William C. Weir
William C. (Bill) Weir grew up on a sheep ranch in Lakeview, Oregon and obtained a B.S. in Animal Husbandry and Range Science at Oregon State University in 1940. He then moved to Madison, Wisconsin where he completed his M.S. (1941) and Ph.D. (1948) degrees at the University of Wisconsin. His graduate studies were interrupted by 4 years in the U.S. Army, where he served as a captain with the 776th Tank Destroyer Battalion. His decorations included a Silver Star, a Bronze Star, and a Purple Heart. When he returned to Madison after the War, he married Elizabeth (Betty) Riley, whom he had met during his Masters studies.
Bill joined the faculty of the Animal Husbandry Department at U.C.D. in 1948. He built a reputation as an outstanding teacher and advisor. His research field was sheep nutrition, and he recognized early the need for better range research facilities. This led to his playing a key role in the University's acquisition of the Hopland Field Station in 1951. He conducted research there for over 20 years, including his involvement in development and evaluation of the esophageal fistula technique for measuring range forage intake, and classical studies on supplementing animals grazing on dry annual range forage. For many years he served on the N.R.C. Committee on Nutrient Requirements of Sheep.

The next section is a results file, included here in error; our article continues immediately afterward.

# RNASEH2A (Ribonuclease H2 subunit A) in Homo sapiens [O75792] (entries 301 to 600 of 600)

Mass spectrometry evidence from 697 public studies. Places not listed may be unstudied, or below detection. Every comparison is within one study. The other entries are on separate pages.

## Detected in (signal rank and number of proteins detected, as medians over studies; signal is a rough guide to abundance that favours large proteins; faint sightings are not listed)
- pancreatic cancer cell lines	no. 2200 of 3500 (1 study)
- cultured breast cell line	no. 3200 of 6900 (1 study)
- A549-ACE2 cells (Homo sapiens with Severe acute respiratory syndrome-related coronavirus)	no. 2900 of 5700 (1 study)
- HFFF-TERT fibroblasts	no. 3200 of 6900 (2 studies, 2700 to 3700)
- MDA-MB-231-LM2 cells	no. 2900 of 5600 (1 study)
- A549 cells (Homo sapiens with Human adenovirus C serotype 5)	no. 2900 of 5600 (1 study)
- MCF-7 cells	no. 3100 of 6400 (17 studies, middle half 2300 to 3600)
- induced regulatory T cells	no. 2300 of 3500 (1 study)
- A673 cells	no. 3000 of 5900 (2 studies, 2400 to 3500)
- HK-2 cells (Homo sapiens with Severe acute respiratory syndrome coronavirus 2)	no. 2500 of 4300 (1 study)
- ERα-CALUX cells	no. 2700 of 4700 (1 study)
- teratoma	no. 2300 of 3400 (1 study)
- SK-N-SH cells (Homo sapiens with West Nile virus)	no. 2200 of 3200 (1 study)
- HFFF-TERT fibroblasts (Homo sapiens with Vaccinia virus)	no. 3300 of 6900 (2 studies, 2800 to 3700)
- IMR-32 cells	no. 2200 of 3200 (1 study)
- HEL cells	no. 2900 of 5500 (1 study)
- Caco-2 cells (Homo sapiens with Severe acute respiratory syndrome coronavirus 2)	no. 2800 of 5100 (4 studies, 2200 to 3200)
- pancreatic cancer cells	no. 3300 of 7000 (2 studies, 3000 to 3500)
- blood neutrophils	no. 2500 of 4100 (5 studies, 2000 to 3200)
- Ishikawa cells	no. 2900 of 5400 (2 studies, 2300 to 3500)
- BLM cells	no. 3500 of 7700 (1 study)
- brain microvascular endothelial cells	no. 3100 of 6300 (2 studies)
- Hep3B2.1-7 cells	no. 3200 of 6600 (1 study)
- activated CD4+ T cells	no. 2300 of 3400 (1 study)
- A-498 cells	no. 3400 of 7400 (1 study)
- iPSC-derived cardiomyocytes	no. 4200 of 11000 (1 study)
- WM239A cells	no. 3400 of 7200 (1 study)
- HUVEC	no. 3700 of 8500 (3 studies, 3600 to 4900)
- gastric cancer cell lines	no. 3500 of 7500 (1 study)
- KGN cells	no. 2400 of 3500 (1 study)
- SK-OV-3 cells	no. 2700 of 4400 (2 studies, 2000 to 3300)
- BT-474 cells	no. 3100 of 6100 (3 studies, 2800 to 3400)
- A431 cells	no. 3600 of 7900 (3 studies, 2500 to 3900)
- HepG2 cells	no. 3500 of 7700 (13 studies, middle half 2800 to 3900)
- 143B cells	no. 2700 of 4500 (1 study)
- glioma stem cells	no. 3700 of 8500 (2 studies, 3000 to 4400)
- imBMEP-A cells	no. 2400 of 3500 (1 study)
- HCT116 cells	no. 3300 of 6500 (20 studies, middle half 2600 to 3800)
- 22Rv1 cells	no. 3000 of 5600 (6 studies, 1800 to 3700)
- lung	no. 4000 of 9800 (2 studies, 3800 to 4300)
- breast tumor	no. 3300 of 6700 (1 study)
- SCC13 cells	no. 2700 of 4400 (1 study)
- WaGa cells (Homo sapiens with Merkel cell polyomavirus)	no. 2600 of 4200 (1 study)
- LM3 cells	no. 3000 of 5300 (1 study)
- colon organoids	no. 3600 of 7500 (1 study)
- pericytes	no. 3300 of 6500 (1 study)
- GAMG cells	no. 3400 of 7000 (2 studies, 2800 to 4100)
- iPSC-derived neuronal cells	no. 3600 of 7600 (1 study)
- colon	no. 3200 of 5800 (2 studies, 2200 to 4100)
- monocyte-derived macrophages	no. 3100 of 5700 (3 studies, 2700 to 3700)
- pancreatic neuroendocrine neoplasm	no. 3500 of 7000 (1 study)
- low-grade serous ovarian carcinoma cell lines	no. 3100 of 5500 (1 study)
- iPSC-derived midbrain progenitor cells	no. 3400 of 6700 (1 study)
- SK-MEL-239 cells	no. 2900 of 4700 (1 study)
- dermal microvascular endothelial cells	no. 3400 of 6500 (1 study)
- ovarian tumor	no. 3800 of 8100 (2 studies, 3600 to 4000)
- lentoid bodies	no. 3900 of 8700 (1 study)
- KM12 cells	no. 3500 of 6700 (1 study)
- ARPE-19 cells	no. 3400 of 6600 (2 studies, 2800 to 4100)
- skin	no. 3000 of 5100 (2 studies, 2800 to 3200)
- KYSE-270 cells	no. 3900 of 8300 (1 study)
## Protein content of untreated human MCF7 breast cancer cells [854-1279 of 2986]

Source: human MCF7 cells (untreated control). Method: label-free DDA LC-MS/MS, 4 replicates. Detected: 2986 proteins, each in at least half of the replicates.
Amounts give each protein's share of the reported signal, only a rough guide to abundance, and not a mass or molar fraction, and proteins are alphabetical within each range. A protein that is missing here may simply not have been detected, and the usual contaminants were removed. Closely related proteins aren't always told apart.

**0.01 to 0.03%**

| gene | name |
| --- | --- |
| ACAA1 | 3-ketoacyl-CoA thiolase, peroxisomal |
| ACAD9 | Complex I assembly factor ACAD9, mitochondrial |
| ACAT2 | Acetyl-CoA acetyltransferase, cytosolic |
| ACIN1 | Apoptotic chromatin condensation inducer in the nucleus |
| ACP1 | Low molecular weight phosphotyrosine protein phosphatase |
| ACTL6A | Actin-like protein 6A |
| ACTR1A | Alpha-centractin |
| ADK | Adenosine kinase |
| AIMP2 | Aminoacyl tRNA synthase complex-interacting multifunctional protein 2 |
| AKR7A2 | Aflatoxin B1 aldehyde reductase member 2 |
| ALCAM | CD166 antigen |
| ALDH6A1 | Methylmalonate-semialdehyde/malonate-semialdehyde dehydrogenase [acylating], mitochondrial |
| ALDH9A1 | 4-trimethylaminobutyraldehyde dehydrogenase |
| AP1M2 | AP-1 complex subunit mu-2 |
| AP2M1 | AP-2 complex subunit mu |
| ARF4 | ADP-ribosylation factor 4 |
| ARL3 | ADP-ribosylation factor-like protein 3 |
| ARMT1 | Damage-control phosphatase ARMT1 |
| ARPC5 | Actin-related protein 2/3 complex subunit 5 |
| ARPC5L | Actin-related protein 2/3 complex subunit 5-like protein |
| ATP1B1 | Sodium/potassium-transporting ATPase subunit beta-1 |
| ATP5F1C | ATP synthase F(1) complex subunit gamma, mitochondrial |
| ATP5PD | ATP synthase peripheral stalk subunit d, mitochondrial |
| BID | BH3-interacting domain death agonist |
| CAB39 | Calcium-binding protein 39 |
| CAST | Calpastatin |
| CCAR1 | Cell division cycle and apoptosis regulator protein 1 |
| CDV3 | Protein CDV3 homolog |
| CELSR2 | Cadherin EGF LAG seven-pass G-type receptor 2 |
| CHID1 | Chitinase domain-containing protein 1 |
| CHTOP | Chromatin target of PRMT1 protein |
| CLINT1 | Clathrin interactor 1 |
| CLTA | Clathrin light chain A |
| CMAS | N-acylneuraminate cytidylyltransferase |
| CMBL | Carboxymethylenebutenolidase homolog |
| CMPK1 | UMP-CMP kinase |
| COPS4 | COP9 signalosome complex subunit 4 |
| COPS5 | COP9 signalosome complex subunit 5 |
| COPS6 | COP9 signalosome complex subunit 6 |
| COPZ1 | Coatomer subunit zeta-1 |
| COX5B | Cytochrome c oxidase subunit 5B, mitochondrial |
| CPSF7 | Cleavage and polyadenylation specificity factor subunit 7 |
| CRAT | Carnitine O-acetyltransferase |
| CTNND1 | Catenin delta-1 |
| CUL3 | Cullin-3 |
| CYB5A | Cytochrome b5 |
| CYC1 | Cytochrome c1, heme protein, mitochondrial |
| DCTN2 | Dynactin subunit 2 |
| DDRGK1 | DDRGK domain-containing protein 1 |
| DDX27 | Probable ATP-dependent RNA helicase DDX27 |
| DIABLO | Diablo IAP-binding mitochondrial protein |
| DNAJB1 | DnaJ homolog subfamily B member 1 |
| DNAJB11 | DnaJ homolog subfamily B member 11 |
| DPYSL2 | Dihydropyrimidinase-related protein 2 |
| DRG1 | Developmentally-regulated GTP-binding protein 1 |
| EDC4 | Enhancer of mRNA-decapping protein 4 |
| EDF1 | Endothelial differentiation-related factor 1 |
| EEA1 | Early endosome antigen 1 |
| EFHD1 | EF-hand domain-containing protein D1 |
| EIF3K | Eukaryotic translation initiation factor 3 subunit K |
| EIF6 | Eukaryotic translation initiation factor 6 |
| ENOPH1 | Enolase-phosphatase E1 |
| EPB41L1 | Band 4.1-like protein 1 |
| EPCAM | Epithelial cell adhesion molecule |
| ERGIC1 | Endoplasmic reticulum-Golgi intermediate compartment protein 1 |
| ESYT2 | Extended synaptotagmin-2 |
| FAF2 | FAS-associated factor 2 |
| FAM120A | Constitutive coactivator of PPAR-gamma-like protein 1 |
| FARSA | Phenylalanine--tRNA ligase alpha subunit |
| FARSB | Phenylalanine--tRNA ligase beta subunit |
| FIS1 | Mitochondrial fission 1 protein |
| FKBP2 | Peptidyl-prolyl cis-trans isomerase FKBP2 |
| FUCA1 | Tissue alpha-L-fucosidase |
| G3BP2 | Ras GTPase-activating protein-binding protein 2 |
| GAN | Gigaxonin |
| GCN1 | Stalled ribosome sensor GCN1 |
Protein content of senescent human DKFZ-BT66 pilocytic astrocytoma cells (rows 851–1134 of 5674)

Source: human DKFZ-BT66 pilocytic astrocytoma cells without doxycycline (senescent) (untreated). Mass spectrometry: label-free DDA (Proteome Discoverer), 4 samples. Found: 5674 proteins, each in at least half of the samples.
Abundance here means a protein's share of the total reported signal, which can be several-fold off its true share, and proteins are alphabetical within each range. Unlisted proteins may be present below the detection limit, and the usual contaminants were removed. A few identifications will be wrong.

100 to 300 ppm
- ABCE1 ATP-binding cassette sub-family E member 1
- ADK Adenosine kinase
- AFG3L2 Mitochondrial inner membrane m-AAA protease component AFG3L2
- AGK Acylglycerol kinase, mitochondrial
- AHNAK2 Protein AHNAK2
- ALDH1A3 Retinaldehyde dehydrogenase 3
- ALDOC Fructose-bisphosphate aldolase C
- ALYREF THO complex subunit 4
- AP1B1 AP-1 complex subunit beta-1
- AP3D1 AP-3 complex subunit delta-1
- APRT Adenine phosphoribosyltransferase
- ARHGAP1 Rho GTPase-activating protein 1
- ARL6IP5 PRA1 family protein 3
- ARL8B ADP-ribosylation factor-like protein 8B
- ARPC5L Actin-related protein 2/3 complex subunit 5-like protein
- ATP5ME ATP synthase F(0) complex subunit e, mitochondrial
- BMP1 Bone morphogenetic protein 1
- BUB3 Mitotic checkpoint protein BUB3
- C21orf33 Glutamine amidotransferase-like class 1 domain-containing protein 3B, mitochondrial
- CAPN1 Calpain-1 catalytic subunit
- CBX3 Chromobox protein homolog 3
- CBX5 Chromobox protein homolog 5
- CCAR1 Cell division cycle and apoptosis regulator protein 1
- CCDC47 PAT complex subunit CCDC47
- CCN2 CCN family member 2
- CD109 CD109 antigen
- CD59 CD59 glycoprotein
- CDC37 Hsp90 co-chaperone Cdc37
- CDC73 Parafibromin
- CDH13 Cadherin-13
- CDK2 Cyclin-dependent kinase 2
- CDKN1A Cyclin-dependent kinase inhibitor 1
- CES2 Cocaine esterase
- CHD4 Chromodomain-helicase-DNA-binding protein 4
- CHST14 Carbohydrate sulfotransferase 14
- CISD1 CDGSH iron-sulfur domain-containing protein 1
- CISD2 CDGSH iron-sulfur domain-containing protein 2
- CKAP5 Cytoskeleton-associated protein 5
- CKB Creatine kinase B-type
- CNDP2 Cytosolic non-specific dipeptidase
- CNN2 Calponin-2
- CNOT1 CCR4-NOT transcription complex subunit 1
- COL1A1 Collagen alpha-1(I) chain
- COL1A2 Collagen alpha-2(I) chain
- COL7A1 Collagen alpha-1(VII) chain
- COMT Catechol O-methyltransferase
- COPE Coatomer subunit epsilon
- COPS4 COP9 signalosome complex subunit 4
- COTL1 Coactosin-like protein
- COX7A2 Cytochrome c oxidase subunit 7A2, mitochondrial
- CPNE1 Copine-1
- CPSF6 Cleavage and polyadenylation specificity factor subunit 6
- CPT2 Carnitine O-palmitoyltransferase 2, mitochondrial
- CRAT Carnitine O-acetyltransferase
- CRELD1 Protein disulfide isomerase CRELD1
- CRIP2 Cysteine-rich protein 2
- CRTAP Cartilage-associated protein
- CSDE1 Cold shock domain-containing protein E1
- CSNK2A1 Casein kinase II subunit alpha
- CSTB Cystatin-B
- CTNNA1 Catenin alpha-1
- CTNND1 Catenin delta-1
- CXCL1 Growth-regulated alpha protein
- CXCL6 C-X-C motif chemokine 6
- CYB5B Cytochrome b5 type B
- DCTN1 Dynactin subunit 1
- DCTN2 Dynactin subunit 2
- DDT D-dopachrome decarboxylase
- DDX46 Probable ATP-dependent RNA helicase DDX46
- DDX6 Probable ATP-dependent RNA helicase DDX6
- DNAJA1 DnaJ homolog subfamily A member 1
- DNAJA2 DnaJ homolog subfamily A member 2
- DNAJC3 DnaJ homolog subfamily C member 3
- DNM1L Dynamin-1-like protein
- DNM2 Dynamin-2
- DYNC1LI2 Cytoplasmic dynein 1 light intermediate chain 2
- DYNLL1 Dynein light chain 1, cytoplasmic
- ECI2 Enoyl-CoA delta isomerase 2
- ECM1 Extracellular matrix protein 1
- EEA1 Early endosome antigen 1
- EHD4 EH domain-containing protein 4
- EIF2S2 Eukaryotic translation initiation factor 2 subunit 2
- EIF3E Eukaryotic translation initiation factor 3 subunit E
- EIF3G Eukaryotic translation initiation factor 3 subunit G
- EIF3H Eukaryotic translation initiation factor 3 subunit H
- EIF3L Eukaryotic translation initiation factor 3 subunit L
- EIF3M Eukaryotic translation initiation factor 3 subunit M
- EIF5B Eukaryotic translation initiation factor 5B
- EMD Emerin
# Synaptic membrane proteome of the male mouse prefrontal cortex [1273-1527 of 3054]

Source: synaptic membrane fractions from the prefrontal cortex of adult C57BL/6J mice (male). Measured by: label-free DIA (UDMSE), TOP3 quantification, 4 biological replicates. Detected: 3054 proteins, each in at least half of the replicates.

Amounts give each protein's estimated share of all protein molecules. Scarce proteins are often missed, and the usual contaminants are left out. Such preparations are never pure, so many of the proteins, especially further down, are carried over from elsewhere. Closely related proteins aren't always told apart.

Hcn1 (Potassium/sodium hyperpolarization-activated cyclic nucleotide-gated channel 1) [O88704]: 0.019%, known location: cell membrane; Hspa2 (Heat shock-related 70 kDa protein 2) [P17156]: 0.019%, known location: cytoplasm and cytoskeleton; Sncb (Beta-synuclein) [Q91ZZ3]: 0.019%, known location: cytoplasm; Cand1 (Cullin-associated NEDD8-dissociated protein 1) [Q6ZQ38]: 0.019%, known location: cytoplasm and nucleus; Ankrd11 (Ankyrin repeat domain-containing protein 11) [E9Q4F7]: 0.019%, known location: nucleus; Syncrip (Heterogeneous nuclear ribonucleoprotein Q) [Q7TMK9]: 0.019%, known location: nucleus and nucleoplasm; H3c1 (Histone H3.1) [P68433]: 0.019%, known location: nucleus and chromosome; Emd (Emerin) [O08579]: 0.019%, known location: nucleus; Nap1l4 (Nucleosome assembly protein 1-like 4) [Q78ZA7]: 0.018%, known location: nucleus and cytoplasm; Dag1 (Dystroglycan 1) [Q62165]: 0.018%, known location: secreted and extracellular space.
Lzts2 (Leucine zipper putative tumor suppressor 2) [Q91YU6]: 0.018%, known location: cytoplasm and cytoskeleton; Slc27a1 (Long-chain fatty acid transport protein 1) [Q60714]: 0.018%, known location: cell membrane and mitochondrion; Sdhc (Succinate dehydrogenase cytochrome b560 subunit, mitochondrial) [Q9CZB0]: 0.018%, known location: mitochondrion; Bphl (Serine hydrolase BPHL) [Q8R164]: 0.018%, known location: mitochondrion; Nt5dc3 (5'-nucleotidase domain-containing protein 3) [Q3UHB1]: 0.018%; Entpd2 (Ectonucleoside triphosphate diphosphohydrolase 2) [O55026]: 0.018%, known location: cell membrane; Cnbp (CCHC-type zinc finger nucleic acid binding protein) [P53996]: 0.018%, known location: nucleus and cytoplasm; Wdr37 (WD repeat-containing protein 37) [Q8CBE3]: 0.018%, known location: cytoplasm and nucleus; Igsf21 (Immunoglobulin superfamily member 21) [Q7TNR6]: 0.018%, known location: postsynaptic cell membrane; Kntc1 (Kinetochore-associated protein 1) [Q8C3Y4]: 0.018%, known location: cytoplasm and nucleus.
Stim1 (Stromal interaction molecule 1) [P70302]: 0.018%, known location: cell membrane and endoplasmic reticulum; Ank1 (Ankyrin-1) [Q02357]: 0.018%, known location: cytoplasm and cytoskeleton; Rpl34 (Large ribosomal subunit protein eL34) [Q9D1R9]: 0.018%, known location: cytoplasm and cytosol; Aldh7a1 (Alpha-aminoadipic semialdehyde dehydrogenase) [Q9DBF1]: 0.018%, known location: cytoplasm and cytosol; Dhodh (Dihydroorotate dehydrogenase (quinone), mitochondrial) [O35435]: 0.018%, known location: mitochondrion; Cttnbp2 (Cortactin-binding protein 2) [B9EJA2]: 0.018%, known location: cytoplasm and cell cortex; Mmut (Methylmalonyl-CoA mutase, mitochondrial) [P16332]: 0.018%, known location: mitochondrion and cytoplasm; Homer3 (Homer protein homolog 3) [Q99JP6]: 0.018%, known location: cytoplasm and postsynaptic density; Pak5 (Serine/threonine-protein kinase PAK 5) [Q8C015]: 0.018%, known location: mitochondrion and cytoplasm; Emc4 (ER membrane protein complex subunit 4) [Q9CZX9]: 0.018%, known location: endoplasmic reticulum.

Professor Weir had an exemplary record of service to the University: Dean of Students (1956, 1958-1965), including a period as Dean of Women; Chief-of-Party for the U.C.-University of Chile Cooperative Program (1970-1972); Chairman of the Department of Nutrition (1973-1981); Associate Director of the Small Ruminent C.R.S.P. (1981-1987); Associate Dean for International Programs for U.C.D. (1985-1990). In addition he worked under a Fulbright grant in Perth, Australia from 1965-1966. Bill retired in 1990, but continued to be active in the Department of Animal Science, serving as chairman of the Memorial Fund Committee for several years.
Many honors came his way: in 1965 he was awarded honorary life membership in A.S.U.C.D.; the California Wool Growers Association presented him with their Golden Fleece Award in 1973; there were citations from the University of Chile's Animal Production Department (1972) and the Faculty of Veterinary Medicine (1978); and "Recognition of Distinguished Service" from the College of Agricultural and Environmental Sciences at U.C.D. in 1980. Bill was an active member of the Davis Rotary Club and a long-time member of St. James Catholic Church.